Two recent and very good examples of this genre are Last Passenger and Honour, the latter of which, though not officially a "locomotive" movie, offers a terrifically effective opening and closing scene aboard a moving train. The latest to enter the train genre is the new werewolf movie HOWL, and I think it is no coincidence that all three of these films, along with so many other "train" movies (remember The Lady Vanishes?) are British. The Brits seems much more connected to their trains than are we auto-obsessed Americans.
Paul Hyett (shown below), together with screenwriters Mark Huckerby and Nick Ostler, may be a bit better at building suspense than they are at maintaining a riveting pace.
Ed Speleers, above) who's just been denied a promotion, and the coffee service girl (Holly Weston, below, left) whom he likes but who does not return his affection.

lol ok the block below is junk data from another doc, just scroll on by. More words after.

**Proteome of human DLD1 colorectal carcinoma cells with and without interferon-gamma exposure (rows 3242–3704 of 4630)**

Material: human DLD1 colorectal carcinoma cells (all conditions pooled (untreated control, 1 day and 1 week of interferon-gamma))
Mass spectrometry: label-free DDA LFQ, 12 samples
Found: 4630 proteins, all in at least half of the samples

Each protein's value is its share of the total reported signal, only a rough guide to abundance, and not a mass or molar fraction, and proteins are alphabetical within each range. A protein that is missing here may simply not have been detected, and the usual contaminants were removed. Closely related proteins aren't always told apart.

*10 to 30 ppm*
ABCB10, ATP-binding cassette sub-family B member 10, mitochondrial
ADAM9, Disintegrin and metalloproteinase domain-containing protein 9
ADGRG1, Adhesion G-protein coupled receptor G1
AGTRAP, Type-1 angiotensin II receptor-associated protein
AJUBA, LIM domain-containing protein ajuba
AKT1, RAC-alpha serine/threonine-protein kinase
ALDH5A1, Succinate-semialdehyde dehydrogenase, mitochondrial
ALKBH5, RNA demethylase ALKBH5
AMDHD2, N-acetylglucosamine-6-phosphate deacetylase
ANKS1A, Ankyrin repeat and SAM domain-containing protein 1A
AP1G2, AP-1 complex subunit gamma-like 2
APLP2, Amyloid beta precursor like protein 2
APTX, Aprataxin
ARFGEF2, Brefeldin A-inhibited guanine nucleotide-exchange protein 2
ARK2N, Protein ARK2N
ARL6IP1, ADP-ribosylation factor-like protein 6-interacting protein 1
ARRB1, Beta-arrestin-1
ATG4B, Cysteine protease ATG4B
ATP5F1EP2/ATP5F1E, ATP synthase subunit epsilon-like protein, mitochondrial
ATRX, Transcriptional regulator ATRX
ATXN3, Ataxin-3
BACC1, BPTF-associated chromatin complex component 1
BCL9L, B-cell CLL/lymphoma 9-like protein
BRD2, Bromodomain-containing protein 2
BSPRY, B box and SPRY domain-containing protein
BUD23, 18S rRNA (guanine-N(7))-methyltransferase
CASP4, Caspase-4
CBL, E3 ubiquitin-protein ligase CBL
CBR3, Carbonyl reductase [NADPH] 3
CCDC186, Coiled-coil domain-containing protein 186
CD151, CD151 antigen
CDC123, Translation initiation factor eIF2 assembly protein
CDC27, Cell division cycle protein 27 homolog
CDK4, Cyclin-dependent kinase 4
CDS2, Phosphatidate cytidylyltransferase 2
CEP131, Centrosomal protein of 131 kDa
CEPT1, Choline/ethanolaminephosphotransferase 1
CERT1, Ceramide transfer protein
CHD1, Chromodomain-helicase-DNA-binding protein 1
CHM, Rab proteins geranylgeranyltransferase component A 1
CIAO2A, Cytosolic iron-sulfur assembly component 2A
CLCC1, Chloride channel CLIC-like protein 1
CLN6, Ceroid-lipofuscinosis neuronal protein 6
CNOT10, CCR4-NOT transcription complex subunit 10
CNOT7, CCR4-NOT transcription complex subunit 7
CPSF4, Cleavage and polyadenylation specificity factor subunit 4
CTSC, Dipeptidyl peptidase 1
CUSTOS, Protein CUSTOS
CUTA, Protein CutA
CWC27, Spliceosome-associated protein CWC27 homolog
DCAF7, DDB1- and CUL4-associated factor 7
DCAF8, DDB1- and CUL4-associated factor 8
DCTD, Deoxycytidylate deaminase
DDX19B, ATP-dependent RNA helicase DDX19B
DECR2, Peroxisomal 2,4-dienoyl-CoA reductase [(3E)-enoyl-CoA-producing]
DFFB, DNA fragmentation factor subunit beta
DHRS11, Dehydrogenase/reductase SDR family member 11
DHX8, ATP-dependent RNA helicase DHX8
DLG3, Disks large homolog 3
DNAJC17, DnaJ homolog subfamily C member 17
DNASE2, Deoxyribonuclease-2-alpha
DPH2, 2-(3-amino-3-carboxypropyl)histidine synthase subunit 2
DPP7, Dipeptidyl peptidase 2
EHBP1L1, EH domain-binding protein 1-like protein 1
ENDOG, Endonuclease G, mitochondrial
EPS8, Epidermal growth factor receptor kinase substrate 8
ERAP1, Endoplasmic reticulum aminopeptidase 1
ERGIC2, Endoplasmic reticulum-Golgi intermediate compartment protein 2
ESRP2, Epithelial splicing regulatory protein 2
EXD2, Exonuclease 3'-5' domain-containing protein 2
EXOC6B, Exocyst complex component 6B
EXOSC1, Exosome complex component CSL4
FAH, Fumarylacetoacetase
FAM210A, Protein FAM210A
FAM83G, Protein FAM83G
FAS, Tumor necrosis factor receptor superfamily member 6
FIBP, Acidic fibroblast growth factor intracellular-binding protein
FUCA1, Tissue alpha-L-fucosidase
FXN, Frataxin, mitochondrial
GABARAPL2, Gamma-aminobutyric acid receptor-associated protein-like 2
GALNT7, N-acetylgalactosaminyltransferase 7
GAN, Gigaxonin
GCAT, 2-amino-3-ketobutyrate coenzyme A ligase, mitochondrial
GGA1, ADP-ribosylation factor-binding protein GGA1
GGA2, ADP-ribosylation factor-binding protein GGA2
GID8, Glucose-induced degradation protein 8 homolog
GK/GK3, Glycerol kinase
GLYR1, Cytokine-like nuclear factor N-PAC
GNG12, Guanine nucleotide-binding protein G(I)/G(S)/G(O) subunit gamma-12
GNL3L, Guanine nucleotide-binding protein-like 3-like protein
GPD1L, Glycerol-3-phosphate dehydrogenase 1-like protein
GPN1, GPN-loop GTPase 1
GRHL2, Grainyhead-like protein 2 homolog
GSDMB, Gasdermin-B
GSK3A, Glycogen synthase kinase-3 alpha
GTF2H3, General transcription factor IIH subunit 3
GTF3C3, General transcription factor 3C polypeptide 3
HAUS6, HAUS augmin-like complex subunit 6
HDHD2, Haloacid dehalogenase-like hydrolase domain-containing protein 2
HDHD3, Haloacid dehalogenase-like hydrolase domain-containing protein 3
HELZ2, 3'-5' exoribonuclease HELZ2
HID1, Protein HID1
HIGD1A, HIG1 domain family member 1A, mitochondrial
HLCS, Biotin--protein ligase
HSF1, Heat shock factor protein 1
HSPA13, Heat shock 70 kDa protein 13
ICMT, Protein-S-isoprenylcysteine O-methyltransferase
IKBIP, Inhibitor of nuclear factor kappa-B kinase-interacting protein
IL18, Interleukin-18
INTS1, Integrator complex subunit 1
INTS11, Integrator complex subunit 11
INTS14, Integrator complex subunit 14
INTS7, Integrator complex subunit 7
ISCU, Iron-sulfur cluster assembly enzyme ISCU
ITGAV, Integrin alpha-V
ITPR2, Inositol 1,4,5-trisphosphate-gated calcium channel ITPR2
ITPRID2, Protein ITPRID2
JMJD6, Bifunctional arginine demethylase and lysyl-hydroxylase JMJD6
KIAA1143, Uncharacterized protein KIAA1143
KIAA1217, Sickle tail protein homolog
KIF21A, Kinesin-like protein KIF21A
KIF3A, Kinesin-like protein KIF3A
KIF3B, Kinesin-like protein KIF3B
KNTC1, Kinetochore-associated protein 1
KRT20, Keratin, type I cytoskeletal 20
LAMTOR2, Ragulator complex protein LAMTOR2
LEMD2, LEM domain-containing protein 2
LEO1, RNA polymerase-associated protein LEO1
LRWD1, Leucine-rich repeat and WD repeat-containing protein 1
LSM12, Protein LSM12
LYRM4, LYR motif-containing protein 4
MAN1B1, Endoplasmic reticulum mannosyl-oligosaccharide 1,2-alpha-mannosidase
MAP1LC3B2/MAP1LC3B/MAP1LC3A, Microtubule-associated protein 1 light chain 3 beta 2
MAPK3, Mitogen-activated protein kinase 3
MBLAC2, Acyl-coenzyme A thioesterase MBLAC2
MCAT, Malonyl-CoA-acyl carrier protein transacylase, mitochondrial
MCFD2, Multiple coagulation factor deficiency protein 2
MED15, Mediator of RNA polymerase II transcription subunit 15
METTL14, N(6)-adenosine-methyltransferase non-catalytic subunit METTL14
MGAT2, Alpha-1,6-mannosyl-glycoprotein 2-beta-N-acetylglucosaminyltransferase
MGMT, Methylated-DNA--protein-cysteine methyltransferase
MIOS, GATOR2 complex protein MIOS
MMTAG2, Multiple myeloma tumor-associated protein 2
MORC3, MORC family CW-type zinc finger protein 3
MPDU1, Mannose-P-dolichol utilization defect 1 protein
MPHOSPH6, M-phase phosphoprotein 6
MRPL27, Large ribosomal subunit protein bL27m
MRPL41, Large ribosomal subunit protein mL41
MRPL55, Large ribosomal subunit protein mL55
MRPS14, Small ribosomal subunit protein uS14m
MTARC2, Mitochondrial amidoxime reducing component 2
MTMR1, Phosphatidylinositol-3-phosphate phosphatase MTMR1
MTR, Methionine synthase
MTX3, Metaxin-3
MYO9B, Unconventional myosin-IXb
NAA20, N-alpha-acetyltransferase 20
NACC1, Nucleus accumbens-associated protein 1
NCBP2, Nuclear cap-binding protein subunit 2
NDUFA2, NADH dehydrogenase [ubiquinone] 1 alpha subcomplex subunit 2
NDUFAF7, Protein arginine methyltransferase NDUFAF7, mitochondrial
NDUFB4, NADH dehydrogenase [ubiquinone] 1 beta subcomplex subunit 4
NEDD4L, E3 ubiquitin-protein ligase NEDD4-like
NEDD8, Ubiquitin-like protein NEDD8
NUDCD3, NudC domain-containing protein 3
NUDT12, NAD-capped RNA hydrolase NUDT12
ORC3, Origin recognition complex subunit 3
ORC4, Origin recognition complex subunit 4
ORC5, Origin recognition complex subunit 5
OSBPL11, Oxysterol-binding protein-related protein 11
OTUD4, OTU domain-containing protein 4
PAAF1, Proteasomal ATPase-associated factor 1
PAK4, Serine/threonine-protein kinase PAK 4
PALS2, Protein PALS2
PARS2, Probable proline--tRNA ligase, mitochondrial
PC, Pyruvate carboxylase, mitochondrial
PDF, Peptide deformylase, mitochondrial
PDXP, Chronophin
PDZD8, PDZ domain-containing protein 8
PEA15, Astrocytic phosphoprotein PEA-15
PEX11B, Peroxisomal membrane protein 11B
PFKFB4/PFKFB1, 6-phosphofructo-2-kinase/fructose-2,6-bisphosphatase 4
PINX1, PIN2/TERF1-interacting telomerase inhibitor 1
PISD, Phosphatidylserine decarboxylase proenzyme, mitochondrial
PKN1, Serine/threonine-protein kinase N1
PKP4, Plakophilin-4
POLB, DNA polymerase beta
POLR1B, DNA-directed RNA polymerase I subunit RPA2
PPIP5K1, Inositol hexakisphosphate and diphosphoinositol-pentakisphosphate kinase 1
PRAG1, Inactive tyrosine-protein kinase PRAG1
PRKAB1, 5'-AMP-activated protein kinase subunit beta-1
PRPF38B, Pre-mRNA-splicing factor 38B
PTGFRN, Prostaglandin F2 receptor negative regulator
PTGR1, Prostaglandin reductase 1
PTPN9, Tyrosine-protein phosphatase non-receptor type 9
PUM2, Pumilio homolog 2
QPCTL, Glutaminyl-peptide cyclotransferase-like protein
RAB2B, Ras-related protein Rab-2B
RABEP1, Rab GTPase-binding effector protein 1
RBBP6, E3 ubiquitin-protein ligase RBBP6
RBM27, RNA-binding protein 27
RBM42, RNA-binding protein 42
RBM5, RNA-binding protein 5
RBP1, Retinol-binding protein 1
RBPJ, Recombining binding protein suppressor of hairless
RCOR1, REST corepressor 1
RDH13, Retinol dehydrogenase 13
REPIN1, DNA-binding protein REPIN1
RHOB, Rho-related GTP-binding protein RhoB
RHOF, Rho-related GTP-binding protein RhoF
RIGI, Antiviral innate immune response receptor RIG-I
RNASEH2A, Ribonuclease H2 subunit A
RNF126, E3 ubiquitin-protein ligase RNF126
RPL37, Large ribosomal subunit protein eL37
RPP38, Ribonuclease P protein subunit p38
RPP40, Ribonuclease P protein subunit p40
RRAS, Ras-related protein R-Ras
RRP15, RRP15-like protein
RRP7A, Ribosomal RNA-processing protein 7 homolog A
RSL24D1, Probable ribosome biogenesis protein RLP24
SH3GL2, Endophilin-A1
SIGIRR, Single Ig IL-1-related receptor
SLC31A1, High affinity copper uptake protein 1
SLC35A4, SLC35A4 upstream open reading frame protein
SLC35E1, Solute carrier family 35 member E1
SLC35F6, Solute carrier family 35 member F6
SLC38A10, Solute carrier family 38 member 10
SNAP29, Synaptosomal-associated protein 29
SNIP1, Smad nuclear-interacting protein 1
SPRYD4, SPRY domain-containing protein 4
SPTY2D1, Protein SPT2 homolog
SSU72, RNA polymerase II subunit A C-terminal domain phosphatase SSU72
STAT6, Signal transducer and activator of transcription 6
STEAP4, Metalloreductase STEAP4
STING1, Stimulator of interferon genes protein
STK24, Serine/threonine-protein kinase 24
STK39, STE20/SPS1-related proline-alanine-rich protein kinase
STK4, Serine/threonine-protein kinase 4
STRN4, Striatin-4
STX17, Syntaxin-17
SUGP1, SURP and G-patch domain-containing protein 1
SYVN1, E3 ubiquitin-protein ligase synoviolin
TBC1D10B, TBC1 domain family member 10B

How the attacks come and what happens is all part of what we expect from the werewolf genre, but there are enough little surprises along the way to keep us feeling creepy and on our toes.
Dog Soldiers back in 2002.
Neil Marshall movie, Sean Pertwee (above), also makes an appearance in this one, as the unlucky train driver.
Alchemy and running a crisp 92 minutes, is available now for rental or purchase on DVD, Blu-ray, early EST (Electronic-Sell-Through) and digital streaming (via Amazon & perhaps elsewhere, too).